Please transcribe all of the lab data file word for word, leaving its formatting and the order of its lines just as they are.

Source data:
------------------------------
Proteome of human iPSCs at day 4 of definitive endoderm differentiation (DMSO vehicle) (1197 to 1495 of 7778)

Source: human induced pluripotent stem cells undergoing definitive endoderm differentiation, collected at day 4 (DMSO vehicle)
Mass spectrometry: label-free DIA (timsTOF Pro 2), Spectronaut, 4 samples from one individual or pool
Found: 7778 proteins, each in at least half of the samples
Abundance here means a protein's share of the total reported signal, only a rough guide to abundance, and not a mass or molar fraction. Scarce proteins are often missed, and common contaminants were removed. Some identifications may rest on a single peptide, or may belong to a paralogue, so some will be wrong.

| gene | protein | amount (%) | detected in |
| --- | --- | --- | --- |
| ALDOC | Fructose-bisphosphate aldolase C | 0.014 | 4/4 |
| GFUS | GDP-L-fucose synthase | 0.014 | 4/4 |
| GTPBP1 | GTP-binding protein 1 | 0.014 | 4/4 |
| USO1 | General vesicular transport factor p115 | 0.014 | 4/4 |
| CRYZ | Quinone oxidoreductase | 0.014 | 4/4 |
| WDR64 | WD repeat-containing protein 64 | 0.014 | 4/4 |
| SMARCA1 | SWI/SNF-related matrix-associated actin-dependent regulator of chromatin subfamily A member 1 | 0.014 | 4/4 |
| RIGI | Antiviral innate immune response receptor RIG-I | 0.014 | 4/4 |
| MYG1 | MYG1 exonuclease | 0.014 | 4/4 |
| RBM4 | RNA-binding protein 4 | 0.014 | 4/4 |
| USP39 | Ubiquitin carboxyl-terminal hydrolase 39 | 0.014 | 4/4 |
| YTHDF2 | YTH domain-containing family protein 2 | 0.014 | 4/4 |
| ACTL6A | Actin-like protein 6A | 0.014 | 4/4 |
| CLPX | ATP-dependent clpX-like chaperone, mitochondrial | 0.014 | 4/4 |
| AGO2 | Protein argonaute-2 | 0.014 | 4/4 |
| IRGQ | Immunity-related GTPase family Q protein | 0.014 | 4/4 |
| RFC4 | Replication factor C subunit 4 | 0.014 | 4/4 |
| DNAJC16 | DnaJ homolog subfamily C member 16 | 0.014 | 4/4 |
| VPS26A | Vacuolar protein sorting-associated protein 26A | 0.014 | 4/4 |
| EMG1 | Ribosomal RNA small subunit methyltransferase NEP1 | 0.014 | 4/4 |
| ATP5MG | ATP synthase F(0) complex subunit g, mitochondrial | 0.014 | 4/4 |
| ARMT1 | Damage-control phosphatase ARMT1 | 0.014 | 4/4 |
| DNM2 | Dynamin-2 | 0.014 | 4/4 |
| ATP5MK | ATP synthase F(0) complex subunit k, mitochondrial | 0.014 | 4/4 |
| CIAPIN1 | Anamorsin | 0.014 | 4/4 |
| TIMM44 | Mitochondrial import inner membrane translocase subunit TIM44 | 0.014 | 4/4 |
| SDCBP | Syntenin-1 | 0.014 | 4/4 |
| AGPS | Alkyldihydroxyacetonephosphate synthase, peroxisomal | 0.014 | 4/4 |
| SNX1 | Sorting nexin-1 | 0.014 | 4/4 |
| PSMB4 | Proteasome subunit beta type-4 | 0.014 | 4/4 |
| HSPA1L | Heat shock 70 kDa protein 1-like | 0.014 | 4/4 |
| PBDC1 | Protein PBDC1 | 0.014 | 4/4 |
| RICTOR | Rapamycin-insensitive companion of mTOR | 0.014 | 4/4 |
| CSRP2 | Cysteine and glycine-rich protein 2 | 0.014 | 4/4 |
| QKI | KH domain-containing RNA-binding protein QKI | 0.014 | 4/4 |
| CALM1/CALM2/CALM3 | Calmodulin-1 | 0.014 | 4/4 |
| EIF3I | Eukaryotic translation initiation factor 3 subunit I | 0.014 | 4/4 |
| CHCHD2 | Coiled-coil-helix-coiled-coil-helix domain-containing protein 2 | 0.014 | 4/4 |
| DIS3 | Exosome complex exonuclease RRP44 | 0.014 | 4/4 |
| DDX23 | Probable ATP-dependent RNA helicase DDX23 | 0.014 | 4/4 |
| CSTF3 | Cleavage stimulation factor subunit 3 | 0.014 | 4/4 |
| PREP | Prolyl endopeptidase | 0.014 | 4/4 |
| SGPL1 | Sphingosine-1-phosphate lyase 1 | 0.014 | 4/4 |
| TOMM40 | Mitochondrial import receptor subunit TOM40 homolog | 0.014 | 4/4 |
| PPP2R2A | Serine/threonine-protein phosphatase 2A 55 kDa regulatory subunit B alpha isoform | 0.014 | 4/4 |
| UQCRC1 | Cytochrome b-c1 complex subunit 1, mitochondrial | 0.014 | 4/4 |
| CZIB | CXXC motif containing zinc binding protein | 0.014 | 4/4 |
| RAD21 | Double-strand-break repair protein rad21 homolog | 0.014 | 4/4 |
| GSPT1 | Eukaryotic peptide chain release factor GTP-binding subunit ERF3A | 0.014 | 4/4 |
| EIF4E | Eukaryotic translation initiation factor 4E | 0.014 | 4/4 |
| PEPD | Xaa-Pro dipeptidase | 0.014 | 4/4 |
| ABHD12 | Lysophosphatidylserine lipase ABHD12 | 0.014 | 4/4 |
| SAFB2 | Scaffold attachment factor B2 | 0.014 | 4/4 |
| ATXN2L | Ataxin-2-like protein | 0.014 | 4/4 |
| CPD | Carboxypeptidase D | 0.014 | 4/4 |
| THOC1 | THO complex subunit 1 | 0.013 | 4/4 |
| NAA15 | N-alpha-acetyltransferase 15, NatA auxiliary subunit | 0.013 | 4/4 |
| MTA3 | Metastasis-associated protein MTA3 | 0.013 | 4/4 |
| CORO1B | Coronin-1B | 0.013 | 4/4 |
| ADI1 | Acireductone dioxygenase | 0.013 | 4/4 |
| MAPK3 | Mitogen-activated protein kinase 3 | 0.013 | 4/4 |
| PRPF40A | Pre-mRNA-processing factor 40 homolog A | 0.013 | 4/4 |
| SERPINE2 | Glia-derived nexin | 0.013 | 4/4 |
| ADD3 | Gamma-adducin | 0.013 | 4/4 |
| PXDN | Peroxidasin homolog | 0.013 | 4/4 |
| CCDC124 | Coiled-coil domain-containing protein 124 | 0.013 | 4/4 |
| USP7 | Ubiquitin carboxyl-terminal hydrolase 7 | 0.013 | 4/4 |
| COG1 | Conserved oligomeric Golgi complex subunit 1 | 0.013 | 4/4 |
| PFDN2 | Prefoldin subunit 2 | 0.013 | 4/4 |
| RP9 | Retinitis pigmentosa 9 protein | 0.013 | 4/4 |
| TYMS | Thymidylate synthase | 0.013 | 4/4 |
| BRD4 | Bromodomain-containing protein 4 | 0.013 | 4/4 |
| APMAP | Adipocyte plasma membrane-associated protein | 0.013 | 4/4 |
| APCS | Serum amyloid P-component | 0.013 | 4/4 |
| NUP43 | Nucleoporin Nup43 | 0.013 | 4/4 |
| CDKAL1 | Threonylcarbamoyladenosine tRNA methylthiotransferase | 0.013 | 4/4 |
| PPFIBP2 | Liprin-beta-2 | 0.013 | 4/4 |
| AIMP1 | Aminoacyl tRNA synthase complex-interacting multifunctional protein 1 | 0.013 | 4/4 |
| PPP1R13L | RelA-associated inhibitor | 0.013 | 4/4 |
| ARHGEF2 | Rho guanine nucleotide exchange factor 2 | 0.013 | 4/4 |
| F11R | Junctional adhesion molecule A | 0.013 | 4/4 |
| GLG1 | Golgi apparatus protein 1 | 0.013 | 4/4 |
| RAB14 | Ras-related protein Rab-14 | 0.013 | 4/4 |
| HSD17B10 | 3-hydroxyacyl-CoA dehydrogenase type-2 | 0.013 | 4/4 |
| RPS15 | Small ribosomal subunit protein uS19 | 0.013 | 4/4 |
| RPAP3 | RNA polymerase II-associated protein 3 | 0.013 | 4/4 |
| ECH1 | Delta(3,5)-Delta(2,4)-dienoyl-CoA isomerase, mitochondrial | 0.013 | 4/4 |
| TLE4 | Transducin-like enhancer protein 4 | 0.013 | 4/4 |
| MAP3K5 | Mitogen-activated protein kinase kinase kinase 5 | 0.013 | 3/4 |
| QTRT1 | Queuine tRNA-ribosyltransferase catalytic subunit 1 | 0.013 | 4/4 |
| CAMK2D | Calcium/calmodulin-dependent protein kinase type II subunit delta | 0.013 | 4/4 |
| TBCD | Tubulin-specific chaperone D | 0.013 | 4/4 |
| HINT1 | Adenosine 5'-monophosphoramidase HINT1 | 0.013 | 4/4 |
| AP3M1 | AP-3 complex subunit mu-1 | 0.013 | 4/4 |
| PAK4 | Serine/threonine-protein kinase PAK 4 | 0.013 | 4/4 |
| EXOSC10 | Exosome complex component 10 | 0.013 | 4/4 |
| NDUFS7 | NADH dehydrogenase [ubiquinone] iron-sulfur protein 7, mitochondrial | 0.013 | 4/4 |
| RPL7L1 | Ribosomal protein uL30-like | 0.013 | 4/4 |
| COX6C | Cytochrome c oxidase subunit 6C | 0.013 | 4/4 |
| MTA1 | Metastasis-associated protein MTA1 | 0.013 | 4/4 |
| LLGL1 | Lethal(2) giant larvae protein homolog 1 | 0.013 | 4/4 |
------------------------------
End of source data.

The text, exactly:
Proteome of human iPSCs at day 4 of definitive endoderm differentiation (DMSO vehicle) (1197 to 1495 of 7778)

Source: human induced pluripotent stem cells undergoing definitive endoderm differentiation, collected at day 4 (DMSO vehicle)
Mass spectrometry: label-free DIA (timsTOF Pro 2), Spectronaut, 4 samples from one individual or pool
Found: 7778 proteins, each in at least half of the samples
Abundance here means a protein's share of the total reported signal, only a rough guide to abundance, and not a mass or molar fraction. Scarce proteins are often missed, and common contaminants were removed. Some identifications may rest on a single peptide, or may belong to a paralogue, so some will be wrong.

| gene | protein | amount (%) | detected in |
| --- | --- | --- | --- |
| ALDOC | Fructose-bisphosphate aldolase C | 0.014 | 4/4 |
| GFUS | GDP-L-fucose synthase | 0.014 | 4/4 |
| GTPBP1 | GTP-binding protein 1 | 0.014 | 4/4 |
| USO1 | General vesicular transport factor p115 | 0.014 | 4/4 |
| CRYZ | Quinone oxidoreductase | 0.014 | 4/4 |
| WDR64 | WD repeat-containing protein 64 | 0.014 | 4/4 |
| SMARCA1 | SWI/SNF-related matrix-associated actin-dependent regulator of chromatin subfamily A member 1 | 0.014 | 4/4 |
| RIGI | Antiviral innate immune response receptor RIG-I | 0.014 | 4/4 |
| MYG1 | MYG1 exonuclease | 0.014 | 4/4 |
| RBM4 | RNA-binding protein 4 | 0.014 | 4/4 |
| USP39 | Ubiquitin carboxyl-terminal hydrolase 39 | 0.014 | 4/4 |
| YTHDF2 | YTH domain-containing family protein 2 | 0.014 | 4/4 |
| ACTL6A | Actin-like protein 6A | 0.014 | 4/4 |
| CLPX | ATP-dependent clpX-like chaperone, mitochondrial | 0.014 | 4/4 |
| AGO2 | Protein argonaute-2 | 0.014 | 4/4 |
| IRGQ | Immunity-related GTPase family Q protein | 0.014 | 4/4 |
| RFC4 | Replication factor C subunit 4 | 0.014 | 4/4 |
| DNAJC16 | DnaJ homolog subfamily C member 16 | 0.014 | 4/4 |
| VPS26A | Vacuolar protein sorting-associated protein 26A | 0.014 | 4/4 |
| EMG1 | Ribosomal RNA small subunit methyltransferase NEP1 | 0.014 | 4/4 |
| ATP5MG | ATP synthase F(0) complex subunit g, mitochondrial | 0.014 | 4/4 |
| ARMT1 | Damage-control phosphatase ARMT1 | 0.014 | 4/4 |
| DNM2 | Dynamin-2 | 0.014 | 4/4 |
| ATP5MK | ATP synthase F(0) complex subunit k, mitochondrial | 0.014 | 4/4 |
| CIAPIN1 | Anamorsin | 0.014 | 4/4 |
| TIMM44 | Mitochondrial import inner membrane translocase subunit TIM44 | 0.014 | 4/4 |
| SDCBP | Syntenin-1 | 0.014 | 4/4 |
| AGPS | Alkyldihydroxyacetonephosphate synthase, peroxisomal | 0.014 | 4/4 |
| SNX1 | Sorting nexin-1 | 0.014 | 4/4 |
| PSMB4 | Proteasome subunit beta type-4 | 0.014 | 4/4 |
| HSPA1L | Heat shock 70 kDa protein 1-like | 0.014 | 4/4 |
| PBDC1 | Protein PBDC1 | 0.014 | 4/4 |
| RICTOR | Rapamycin-insensitive companion of mTOR | 0.014 | 4/4 |
| CSRP2 | Cysteine and glycine-rich protein 2 | 0.014 | 4/4 |
| QKI | KH domain-containing RNA-binding protein QKI | 0.014 | 4/4 |
| CALM1/CALM2/CALM3 | Calmodulin-1 | 0.014 | 4/4 |
| EIF3I | Eukaryotic translation initiation factor 3 subunit I | 0.014 | 4/4 |
| CHCHD2 | Coiled-coil-helix-coiled-coil-helix domain-containing protein 2 | 0.014 | 4/4 |
| DIS3 | Exosome complex exonuclease RRP44 | 0.014 | 4/4 |
| DDX23 | Probable ATP-dependent RNA helicase DDX23 | 0.014 | 4/4 |
| CSTF3 | Cleavage stimulation factor subunit 3 | 0.014 | 4/4 |
| PREP | Prolyl endopeptidase | 0.014 | 4/4 |
| SGPL1 | Sphingosine-1-phosphate lyase 1 | 0.014 | 4/4 |
| TOMM40 | Mitochondrial import receptor subunit TOM40 homolog | 0.014 | 4/4 |
| PPP2R2A | Serine/threonine-protein phosphatase 2A 55 kDa regulatory subunit B alpha isoform | 0.014 | 4/4 |
| UQCRC1 | Cytochrome b-c1 complex subunit 1, mitochondrial | 0.014 | 4/4 |
| CZIB | CXXC motif containing zinc binding protein | 0.014 | 4/4 |
| RAD21 | Double-strand-break repair protein rad21 homolog | 0.014 | 4/4 |
| GSPT1 | Eukaryotic peptide chain release factor GTP-binding subunit ERF3A | 0.014 | 4/4 |
| EIF4E | Eukaryotic translation initiation factor 4E | 0.014 | 4/4 |
| PEPD | Xaa-Pro dipeptidase | 0.014 | 4/4 |
| ABHD12 | Lysophosphatidylserine lipase ABHD12 | 0.014 | 4/4 |
| SAFB2 | Scaffold attachment factor B2 | 0.014 | 4/4 |
| ATXN2L | Ataxin-2-like protein | 0.014 | 4/4 |
| CPD | Carboxypeptidase D | 0.014 | 4/4 |
| THOC1 | THO complex subunit 1 | 0.013 | 4/4 |
| NAA15 | N-alpha-acetyltransferase 15, NatA auxiliary subunit | 0.013 | 4/4 |
| MTA3 | Metastasis-associated protein MTA3 | 0.013 | 4/4 |
| CORO1B | Coronin-1B | 0.013 | 4/4 |
| ADI1 | Acireductone dioxygenase | 0.013 | 4/4 |
| MAPK3 | Mitogen-activated protein kinase 3 | 0.013 | 4/4 |
| PRPF40A | Pre-mRNA-processing factor 40 homolog A | 0.013 | 4/4 |
| SERPINE2 | Glia-derived nexin | 0.013 | 4/4 |
| ADD3 | Gamma-adducin | 0.013 | 4/4 |
| PXDN | Peroxidasin homolog | 0.013 | 4/4 |
| CCDC124 | Coiled-coil domain-containing protein 124 | 0.013 | 4/4 |
| USP7 | Ubiquitin carboxyl-terminal hydrolase 7 | 0.013 | 4/4 |
| COG1 | Conserved oligomeric Golgi complex subunit 1 | 0.013 | 4/4 |
| PFDN2 | Prefoldin subunit 2 | 0.013 | 4/4 |
| RP9 | Retinitis pigmentosa 9 protein | 0.013 | 4/4 |
| TYMS | Thymidylate synthase | 0.013 | 4/4 |
| BRD4 | Bromodomain-containing protein 4 | 0.013 | 4/4 |
| APMAP | Adipocyte plasma membrane-associated protein | 0.013 | 4/4 |
| APCS | Serum amyloid P-component | 0.013 | 4/4 |
| NUP43 | Nucleoporin Nup43 | 0.013 | 4/4 |
| CDKAL1 | Threonylcarbamoyladenosine tRNA methylthiotransferase | 0.013 | 4/4 |
| PPFIBP2 | Liprin-beta-2 | 0.013 | 4/4 |
| AIMP1 | Aminoacyl tRNA synthase complex-interacting multifunctional protein 1 | 0.013 | 4/4 |
| PPP1R13L | RelA-associated inhibitor | 0.013 | 4/4 |
| ARHGEF2 | Rho guanine nucleotide exchange factor 2 | 0.013 | 4/4 |
| F11R | Junctional adhesion molecule A | 0.013 | 4/4 |
| GLG1 | Golgi apparatus protein 1 | 0.013 | 4/4 |
| RAB14 | Ras-related protein Rab-14 | 0.013 | 4/4 |
| HSD17B10 | 3-hydroxyacyl-CoA dehydrogenase type-2 | 0.013 | 4/4 |
| RPS15 | Small ribosomal subunit protein uS19 | 0.013 | 4/4 |
| RPAP3 | RNA polymerase II-associated protein 3 | 0.013 | 4/4 |
| ECH1 | Delta(3,5)-Delta(2,4)-dienoyl-CoA isomerase, mitochondrial | 0.013 | 4/4 |
| TLE4 | Transducin-like enhancer protein 4 | 0.013 | 4/4 |
| MAP3K5 | Mitogen-activated protein kinase kinase kinase 5 | 0.013 | 3/4 |
| QTRT1 | Queuine tRNA-ribosyltransferase catalytic subunit 1 | 0.013 | 4/4 |
| CAMK2D | Calcium/calmodulin-dependent protein kinase type II subunit delta | 0.013 | 4/4 |
| TBCD | Tubulin-specific chaperone D | 0.013 | 4/4 |
| HINT1 | Adenosine 5'-monophosphoramidase HINT1 | 0.013 | 4/4 |
| AP3M1 | AP-3 complex subunit mu-1 | 0.013 | 4/4 |
| PAK4 | Serine/threonine-protein kinase PAK 4 | 0.013 | 4/4 |
| EXOSC10 | Exosome complex component 10 | 0.013 | 4/4 |
| NDUFS7 | NADH dehydrogenase [ubiquinone] iron-sulfur protein 7, mitochondrial | 0.013 | 4/4 |
| RPL7L1 | Ribosomal protein uL30-like | 0.013 | 4/4 |
| COX6C | Cytochrome c oxidase subunit 6C | 0.013 | 4/4 |
| MTA1 | Metastasis-associated protein MTA1 | 0.013 | 4/4 |
| LLGL1 | Lethal(2) giant larvae protein homolog 1 | 0.013 | 4/4 |